There is a documented need for more opportunities for teachers to learn about students’ mathematical reasoning. This article reports on the experiences of a group of elementary and middle school mathematics teachers who participated as interns in an after-school, classroom-based research project on the development of mathematical ideas involving middle-grade students from an urban, low-income, minority community in the United States. For 1 year, the teachers observed the students working on well-defined mathematical investigations that provided a context for the students’ formation of particular mathematical ideas and different forms of reasoning in several mathematical content strands. The article describes insights into students’ mathematical reasoning that the teachers were able to gain from their observations of the students’ mathematical activity. The purpose is to show that teachers’ observations of students’ mathematical activity in research sessions on students’ development of mathematical ideas can provide opportunities for teachers to learn about students’ mathematical reasoning.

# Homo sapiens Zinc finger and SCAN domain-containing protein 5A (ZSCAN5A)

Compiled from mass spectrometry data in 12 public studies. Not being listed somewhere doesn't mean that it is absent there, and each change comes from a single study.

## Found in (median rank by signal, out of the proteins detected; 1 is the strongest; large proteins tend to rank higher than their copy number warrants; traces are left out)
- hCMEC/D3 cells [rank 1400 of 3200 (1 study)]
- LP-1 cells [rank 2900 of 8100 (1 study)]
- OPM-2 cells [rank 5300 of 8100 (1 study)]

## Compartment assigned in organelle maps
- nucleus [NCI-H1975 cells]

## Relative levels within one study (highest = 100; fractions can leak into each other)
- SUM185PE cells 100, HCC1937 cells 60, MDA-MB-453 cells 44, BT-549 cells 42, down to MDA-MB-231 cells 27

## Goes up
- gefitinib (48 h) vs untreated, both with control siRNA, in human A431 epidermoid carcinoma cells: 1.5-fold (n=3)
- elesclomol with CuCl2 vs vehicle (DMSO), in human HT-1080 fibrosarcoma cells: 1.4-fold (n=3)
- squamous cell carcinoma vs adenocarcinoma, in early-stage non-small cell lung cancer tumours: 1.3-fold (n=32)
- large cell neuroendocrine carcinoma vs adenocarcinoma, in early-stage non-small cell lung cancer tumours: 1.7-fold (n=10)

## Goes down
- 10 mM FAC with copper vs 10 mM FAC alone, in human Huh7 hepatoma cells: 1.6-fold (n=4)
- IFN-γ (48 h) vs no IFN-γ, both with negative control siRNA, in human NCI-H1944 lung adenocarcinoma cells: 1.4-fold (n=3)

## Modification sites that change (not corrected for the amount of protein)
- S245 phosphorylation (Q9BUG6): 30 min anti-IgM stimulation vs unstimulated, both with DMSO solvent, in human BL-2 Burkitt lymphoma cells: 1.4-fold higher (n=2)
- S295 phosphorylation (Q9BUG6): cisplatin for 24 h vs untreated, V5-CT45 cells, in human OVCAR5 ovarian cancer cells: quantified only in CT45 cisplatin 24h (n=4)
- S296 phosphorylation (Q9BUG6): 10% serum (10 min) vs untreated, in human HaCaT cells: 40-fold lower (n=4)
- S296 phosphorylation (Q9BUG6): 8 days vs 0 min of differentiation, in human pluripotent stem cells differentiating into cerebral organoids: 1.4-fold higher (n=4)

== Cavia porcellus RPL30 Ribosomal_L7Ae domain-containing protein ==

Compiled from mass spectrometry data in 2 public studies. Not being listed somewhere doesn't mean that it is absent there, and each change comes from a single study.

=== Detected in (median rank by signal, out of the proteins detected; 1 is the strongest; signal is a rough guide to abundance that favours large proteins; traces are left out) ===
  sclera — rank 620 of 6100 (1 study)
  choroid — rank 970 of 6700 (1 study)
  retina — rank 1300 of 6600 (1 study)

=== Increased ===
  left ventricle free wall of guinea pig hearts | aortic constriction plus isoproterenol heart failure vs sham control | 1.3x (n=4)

- How nice! Actually, I thought it might be you when I heard your name, Raymond (@MathEdnet)! We should talk tomorrow :-) 1 month ago
- Enjoyed rehearsing rehearsals at #Novemberkonferansen with @ekazemi today! Choral counting has a lot to it! 4 months ago
- J. Skott: «Generic example of generic proofs is Gauss: 1+2+3...+100=?» #Novemberkonferansen #playonwords 4 months ago
- Next up at #Novemberkonferansen is Jeppe Skott, who talks about Goldilocks, mathematical reasoning and proof. Nice combination :-) 4 months ago
- Listening to a very nice lecture on the importance of maths by Chris Budd ( people.bath.ac.uk/mascjb/) at #Novemberkonferansen 4 months ago